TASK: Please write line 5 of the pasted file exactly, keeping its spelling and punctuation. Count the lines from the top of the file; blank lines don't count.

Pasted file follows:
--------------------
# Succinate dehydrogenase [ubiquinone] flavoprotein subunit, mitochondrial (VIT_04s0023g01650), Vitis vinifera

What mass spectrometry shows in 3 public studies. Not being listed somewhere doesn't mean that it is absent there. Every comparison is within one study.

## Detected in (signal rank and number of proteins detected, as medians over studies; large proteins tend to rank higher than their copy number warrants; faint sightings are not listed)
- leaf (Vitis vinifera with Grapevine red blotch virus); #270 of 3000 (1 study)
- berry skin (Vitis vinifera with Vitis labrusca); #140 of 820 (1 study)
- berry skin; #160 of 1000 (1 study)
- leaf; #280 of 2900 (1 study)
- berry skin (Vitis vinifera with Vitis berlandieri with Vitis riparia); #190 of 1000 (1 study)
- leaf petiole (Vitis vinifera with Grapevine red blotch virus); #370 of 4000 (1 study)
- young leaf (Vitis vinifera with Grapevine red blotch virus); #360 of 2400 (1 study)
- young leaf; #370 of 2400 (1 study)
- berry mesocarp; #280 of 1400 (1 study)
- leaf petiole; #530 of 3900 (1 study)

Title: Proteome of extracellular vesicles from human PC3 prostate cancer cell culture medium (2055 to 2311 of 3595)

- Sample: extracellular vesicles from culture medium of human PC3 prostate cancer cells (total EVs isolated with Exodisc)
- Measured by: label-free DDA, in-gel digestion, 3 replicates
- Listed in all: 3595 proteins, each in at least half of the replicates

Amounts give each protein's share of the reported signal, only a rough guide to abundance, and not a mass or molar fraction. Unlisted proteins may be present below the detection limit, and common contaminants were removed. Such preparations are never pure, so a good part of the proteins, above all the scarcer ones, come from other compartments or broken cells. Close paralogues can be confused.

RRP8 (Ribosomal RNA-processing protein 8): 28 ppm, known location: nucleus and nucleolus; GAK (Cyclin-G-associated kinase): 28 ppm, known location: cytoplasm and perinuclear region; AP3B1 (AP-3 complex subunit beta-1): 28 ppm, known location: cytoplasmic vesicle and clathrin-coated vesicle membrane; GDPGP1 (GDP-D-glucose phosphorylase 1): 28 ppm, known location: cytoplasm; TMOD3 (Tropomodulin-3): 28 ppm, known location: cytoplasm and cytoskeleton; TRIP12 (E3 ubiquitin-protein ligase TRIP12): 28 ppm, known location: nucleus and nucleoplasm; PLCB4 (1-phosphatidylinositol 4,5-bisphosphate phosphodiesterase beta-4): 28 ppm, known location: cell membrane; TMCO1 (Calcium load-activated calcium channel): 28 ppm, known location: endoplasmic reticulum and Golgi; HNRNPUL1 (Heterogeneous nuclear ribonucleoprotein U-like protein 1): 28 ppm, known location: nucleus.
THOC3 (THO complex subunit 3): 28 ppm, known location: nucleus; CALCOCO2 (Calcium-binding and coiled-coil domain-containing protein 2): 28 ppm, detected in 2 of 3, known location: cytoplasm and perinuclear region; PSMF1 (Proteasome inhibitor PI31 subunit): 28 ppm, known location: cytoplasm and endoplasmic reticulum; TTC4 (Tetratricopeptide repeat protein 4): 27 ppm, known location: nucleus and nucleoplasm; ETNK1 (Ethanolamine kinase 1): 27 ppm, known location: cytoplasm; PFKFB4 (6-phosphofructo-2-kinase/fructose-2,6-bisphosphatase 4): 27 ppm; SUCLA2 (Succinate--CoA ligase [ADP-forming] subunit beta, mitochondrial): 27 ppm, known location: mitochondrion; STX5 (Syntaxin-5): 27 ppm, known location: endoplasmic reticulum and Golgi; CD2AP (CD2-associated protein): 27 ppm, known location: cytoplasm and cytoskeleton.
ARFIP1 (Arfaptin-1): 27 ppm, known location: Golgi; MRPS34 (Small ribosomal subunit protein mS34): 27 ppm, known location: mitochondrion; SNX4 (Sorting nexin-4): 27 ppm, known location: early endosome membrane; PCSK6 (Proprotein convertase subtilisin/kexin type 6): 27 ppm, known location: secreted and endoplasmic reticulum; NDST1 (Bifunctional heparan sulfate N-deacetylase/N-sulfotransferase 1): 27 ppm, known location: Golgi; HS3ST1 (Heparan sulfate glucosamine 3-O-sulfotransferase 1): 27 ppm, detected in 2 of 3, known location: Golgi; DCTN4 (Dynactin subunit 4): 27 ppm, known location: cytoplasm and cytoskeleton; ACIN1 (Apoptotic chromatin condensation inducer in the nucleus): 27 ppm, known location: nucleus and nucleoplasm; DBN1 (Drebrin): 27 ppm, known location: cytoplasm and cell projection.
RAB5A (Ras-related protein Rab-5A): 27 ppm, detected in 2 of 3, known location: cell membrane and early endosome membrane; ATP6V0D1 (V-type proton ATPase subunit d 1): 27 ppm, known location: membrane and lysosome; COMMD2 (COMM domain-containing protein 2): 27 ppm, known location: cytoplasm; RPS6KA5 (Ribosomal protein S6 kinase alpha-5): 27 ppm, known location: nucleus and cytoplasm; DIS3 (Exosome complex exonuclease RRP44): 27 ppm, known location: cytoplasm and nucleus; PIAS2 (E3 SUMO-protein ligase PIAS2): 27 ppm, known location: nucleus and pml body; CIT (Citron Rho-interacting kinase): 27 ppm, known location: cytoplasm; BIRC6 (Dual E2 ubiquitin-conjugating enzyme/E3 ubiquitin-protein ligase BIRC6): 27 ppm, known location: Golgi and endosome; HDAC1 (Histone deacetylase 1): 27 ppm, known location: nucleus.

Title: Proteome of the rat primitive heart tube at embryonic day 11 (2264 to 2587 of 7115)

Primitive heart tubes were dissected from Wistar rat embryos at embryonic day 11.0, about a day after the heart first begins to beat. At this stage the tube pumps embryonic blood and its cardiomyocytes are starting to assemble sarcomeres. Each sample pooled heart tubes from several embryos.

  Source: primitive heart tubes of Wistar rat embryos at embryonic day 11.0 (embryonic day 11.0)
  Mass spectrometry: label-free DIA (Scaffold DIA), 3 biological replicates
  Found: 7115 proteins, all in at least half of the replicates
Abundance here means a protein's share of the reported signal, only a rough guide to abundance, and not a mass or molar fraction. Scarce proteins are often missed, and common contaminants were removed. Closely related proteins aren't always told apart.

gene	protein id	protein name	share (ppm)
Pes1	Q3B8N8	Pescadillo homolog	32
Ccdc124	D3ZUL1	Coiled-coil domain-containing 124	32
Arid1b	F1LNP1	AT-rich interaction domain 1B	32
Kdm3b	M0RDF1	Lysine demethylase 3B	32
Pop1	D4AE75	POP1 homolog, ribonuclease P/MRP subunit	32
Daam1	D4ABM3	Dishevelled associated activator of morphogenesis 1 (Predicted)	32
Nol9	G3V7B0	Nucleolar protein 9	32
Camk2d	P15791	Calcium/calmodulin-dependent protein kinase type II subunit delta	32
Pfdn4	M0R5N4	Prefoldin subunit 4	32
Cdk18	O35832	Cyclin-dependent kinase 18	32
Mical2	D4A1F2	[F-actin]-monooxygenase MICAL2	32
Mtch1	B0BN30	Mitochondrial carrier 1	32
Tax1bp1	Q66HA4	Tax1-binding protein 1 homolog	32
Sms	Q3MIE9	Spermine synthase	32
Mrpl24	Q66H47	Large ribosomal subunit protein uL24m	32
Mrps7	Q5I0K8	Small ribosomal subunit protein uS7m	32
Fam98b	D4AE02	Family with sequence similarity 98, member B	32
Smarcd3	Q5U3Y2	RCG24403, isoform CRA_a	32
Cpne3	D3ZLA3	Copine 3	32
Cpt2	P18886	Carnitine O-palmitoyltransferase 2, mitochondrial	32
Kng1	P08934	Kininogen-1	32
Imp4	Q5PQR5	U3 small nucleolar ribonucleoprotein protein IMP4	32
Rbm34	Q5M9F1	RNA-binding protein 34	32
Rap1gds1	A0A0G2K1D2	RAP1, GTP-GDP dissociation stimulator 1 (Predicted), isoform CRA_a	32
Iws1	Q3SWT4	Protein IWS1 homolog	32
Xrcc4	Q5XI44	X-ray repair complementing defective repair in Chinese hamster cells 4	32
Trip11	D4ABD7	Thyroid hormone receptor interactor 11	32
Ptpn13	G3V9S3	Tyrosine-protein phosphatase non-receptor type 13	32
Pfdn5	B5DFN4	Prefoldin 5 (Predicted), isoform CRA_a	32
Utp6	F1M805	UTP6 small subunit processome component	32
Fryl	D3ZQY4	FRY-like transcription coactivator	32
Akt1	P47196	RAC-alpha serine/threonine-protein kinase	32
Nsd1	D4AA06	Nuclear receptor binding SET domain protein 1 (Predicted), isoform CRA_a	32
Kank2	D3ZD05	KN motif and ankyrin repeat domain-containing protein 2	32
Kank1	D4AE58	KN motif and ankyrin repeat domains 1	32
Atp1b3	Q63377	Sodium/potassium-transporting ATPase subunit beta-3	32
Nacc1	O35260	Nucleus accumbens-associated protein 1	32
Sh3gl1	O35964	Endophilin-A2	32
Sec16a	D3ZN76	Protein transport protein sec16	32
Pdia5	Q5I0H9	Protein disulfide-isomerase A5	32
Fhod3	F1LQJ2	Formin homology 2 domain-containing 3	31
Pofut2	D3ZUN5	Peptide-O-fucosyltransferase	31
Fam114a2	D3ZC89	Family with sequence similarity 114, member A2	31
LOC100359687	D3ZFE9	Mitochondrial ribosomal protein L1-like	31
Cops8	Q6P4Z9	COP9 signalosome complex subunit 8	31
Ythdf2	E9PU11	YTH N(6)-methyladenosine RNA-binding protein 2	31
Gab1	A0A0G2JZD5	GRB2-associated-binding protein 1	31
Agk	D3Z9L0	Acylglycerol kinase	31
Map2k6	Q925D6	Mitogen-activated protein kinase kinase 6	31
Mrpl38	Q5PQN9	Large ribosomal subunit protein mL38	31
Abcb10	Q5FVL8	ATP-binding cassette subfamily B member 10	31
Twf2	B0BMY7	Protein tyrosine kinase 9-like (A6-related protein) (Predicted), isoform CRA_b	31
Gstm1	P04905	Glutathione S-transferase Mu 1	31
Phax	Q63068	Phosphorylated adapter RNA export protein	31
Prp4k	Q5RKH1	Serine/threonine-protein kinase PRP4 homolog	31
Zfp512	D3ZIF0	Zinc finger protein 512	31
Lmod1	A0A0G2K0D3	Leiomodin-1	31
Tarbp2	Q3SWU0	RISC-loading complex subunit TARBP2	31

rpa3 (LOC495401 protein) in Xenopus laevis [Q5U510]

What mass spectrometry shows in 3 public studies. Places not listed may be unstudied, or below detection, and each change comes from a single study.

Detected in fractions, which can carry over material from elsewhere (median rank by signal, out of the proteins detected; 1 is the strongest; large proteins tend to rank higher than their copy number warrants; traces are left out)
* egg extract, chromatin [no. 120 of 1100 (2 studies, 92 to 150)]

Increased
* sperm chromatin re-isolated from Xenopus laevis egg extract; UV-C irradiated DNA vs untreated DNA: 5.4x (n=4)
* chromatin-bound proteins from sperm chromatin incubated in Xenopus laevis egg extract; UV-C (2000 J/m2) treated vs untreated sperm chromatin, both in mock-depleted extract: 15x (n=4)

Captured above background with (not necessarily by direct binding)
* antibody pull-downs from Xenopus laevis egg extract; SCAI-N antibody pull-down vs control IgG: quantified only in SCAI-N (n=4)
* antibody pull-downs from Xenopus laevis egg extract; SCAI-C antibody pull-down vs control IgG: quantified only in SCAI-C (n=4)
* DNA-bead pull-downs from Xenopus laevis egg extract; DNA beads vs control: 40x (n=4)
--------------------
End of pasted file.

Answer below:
- berry skin (Vitis vinifera with Vitis labrusca); #140 of 820 (1 study)